Florence Welch Talks Greek Mythology, Iconic Women & Why Feminism Matters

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Don’t worry you guys, this Joan of Arc-eqsue image of singer Florence Welch from Vogue magazine we used at the top of this blog post will totally make sense as you read on!

At the recent Glastonbury festival, Florence and her band Florence and the Machine performed to rave reviews after filling the Foo Fighters’ headline spot, proving that perhaps the festival organizers need to recognize the need to book more female headline acts in the future. But we digress…

The Grammy-award winning artist who, unlike other multiple-album artists, has gone from strength to strength with each release and her performances captivate every audience member. Florence Welch is unlike the regular crop of female performers and singer/songwriters and she clearly stands out from the rest. Right from her unique vocal tone to her choice of wardrobe which doesn’t seek to call attention to her sexuality, all the while still showing her as a stunning sexual creature whether on stage or in a music video.

In a new interview with Macleans.ca after playing Glastonbury, she spoke about her latest album ‘How Big, How Blue, How Beautiful‘, the need for feminism, and the iconic women throughout history who have influenced her music.

Her view on the current state of feminism is that it is changing rapidly yet it played a pivotal role in writing the album.

I definitely consider myself a feminist and it matters. The idea of what a feminist is is changing. I have so many strong women in my life. Throughout making this record I was really supported, consoled and held by the women in my life,” she said.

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My mother is a professor of renaissance history so I spent a lot of time in France as a child. Going to the Duomo and seeing St. Agatha with her breasts cut off was particularly shocking and made a mark. When you have a history of women behind you, you are constantly being floored by something powerful. It’s like waves of truth. It is humbling to listen to strong women and it makes me realize my capacity. I had to go through this as I was making the record. Through advice from other women, I felt like I [gained] more strength,” she added.

Iconic women such as Virginia Woolf and women from mythology feature heavily in her music which she says adds a new layer of strength to her lyrics.

I grew up reading a lot of Greek mythology and I was very interested in fantasy and ghost stories. Persephone cropped up a lot on the new album. The song Delilah is pointing to a Biblical reference. Joan of Arc was sort of the queen bee of the last record…A lot of songwriting is the idea that you have to walk between two worlds. You’re creating a mythology around yourself,” she explained.

On the new album there is a fair amount of personal issues dealt with including depression and anxiety, both of which she has suffered with for many years. It started when Florence was 13, after her maternal grandmother, who suffered with bipolar disorder, committed suicide. It forced Florence to retreat into herself and it wasn’t until she discovered songwriting and music that she would learn to channel her pain through her lyrics, she told Billboard.com in May.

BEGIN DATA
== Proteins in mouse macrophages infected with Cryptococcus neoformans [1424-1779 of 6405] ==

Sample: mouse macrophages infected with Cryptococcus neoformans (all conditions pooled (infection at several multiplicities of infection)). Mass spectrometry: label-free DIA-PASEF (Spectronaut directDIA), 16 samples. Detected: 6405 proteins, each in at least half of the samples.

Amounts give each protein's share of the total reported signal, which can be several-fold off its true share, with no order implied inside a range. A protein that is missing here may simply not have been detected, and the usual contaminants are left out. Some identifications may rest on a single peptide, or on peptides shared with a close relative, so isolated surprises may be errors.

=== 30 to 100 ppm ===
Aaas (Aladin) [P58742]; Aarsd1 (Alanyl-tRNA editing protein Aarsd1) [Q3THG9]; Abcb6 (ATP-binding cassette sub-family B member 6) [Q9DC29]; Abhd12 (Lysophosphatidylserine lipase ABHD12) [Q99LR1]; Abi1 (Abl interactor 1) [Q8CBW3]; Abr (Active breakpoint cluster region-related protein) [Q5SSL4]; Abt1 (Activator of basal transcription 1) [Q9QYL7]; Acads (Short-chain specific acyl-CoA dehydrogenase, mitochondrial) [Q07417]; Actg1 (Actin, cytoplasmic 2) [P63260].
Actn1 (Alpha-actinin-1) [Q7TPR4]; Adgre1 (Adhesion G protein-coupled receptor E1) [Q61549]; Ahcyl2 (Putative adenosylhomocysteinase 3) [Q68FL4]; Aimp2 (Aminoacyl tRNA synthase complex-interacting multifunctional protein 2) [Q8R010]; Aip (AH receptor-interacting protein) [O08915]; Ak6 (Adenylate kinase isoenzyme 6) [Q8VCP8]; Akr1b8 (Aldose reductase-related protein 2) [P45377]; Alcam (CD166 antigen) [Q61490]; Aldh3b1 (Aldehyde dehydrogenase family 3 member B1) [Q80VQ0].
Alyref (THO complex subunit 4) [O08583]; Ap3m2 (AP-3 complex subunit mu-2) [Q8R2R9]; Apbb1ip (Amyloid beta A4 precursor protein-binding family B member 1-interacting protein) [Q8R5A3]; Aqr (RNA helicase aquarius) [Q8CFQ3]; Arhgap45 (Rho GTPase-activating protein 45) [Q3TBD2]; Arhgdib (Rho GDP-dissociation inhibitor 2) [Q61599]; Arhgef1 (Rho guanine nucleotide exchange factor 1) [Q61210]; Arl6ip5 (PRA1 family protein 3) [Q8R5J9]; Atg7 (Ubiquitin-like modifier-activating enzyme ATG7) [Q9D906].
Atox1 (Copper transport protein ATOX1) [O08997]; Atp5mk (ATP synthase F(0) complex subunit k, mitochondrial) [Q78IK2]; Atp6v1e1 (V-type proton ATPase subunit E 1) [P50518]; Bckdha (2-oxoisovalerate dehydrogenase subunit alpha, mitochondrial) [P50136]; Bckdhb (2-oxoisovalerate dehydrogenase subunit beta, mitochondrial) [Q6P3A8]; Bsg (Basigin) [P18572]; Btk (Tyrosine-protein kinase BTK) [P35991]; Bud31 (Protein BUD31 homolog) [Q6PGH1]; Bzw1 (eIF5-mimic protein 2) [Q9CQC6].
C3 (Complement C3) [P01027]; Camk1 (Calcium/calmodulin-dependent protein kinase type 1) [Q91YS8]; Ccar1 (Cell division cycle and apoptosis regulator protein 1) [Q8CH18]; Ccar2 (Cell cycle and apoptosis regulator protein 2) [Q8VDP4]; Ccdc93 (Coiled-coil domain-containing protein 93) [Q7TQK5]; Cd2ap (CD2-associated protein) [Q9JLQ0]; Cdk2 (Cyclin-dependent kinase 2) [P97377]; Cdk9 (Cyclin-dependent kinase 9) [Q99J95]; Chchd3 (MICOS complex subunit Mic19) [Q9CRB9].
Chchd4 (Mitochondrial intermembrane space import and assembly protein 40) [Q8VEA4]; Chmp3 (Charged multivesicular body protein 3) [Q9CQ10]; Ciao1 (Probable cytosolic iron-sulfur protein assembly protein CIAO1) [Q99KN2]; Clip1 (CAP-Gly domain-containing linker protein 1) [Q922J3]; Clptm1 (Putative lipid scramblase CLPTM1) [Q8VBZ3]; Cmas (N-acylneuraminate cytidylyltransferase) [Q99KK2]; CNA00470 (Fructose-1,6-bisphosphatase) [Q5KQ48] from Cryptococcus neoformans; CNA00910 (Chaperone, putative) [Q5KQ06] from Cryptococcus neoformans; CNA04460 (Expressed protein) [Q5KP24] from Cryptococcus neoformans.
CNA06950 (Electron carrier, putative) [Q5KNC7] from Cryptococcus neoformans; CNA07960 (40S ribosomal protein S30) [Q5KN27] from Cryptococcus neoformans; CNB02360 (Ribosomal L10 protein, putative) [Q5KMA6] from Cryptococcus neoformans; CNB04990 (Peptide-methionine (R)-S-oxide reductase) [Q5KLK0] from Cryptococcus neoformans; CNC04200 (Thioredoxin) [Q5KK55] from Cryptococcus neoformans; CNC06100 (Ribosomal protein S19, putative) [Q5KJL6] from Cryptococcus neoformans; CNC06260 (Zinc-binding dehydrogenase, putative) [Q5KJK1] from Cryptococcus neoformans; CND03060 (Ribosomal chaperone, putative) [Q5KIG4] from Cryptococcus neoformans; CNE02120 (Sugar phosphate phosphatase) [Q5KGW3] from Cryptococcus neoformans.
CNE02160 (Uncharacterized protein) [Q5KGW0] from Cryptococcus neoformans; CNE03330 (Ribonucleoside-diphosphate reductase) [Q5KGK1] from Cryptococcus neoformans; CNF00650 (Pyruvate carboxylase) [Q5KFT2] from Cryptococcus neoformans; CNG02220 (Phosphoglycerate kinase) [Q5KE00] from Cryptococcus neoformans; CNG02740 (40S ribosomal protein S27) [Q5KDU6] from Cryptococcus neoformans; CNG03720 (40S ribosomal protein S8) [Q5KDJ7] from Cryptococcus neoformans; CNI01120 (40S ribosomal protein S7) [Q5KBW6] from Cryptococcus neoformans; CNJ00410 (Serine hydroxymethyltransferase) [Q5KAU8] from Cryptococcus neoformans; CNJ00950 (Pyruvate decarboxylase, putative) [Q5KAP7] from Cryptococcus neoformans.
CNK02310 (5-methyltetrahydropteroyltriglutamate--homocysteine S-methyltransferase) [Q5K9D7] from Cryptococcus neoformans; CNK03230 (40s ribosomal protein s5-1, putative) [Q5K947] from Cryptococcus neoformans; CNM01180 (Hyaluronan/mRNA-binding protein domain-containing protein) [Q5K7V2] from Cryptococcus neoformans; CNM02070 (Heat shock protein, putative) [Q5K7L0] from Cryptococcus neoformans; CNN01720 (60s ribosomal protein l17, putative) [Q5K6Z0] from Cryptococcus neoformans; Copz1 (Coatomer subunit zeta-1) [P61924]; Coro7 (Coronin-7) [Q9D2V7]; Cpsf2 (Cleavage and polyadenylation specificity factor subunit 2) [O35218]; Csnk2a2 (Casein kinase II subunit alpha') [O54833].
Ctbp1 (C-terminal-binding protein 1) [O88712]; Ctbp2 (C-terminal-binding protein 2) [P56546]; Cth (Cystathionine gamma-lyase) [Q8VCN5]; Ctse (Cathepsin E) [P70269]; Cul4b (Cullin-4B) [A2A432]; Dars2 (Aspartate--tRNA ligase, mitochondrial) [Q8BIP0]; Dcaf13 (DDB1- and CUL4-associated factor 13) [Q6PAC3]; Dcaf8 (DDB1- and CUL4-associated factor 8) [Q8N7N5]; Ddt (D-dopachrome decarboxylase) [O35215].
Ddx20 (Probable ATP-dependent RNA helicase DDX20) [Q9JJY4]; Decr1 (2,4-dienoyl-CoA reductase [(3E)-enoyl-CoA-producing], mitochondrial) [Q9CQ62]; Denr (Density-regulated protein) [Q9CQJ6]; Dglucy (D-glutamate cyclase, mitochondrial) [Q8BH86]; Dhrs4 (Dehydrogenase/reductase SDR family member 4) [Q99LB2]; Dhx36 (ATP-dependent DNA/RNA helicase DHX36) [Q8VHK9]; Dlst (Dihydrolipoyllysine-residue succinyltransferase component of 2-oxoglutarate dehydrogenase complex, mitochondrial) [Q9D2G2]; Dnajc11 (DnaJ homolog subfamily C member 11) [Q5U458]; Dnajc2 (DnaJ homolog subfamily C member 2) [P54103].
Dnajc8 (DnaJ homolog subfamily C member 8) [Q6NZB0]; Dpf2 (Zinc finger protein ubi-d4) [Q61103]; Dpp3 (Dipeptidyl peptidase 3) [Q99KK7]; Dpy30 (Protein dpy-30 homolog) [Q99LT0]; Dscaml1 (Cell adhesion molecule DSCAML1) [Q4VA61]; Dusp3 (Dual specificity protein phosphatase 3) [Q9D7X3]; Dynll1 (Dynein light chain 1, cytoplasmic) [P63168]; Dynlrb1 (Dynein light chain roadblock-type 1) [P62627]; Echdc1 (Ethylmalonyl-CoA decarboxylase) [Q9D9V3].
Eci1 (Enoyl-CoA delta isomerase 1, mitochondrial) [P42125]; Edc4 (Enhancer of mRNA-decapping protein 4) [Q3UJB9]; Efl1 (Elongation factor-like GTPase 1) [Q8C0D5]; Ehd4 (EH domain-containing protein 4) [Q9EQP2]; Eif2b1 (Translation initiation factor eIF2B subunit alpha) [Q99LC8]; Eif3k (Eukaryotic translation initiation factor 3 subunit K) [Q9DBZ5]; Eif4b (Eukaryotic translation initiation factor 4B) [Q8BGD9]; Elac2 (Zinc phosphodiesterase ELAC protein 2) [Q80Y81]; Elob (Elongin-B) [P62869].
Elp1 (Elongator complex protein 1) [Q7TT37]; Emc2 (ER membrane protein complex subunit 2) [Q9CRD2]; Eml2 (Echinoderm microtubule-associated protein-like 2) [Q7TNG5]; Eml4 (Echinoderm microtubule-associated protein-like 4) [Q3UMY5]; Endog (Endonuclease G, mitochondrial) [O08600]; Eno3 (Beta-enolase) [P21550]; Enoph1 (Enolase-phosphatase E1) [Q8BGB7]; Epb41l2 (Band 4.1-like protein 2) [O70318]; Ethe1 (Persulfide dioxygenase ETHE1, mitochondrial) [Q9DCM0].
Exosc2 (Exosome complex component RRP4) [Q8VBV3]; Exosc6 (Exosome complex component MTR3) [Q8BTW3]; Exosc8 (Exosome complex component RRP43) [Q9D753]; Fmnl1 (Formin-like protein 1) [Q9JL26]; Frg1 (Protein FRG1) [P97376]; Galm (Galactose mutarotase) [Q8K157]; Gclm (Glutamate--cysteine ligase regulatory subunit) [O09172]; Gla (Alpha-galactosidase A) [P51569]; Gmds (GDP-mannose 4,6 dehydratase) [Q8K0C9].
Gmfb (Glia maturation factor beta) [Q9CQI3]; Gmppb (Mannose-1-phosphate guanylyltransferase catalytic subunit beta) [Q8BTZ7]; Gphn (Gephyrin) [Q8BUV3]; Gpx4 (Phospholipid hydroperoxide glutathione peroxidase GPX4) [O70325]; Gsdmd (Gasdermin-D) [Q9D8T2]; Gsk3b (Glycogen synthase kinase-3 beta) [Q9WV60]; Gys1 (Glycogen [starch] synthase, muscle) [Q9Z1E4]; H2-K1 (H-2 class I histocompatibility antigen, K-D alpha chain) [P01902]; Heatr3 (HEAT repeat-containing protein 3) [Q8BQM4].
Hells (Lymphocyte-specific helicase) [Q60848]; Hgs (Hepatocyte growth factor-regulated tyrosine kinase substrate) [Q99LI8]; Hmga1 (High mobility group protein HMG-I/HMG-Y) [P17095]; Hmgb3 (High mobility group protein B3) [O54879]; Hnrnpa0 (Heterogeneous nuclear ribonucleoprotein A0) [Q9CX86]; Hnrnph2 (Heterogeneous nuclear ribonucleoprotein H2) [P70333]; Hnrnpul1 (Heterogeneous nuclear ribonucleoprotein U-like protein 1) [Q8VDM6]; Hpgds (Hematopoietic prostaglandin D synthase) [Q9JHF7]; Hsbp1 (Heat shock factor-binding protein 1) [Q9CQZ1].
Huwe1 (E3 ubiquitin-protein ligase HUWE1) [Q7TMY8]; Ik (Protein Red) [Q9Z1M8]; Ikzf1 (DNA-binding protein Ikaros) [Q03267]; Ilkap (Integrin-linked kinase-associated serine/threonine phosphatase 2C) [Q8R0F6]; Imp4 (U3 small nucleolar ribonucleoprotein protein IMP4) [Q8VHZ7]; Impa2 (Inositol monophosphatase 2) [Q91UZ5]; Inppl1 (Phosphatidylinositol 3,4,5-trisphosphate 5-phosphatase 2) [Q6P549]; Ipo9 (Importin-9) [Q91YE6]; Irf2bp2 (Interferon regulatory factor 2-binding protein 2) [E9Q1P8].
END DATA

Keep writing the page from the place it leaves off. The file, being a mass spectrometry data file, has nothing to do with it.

When she was 18 she started writing music with her younger sister’s babysitter Isabella Summers, who continues to be her co-writer, keyboardist and best friend to this day. It seems women not only play a strong theme in her music, but also in real life.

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One of her biggest fans is Taylor Swift, who Florence counts as a big influence in allowing her to put personal issues into her music.

“Taylor said that you must sing about what’s happening in your life. It’s definitely not about trying to be vindictive,” says Welch. It’s about being honest,” she said referring to the way Taylor has become known for writing about her past relationships.

Macleans writer Elio Ianacci mentioned a quote Florence once made stating beauty shouldn’t dictated by gender, and asked her what she thinks about the current state of gender politics where we are seeing more inclusionary conversations about the trans community.

Society seems to be more and more embracing it. It’s quite liberating, to just really be who you are. I think what the public seems to respond to is honesty. I hope they do. I feel that a bit more exposed in a record is allowing me to be a bit more exposed in the public eye,” she said.

A feminist who is more interested in the women of greek mythology than reading celebrity tabloids, who is BFFs with Taylor Swift, who just headlined one of the biggest music festivals in the world, and continues to make great music? Seriously what’s NOT to love about this machine of a woman!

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One Comment

  1. Pingback: Kaum zu glauben, aber THE ROLLING STONES konnten sich am gestrigen Abend beim 2. „NO FILTER (JEEP)-KONZERT in London noch ein Stück weit steigern! | Rolling Stones Club Aachen / Stolberg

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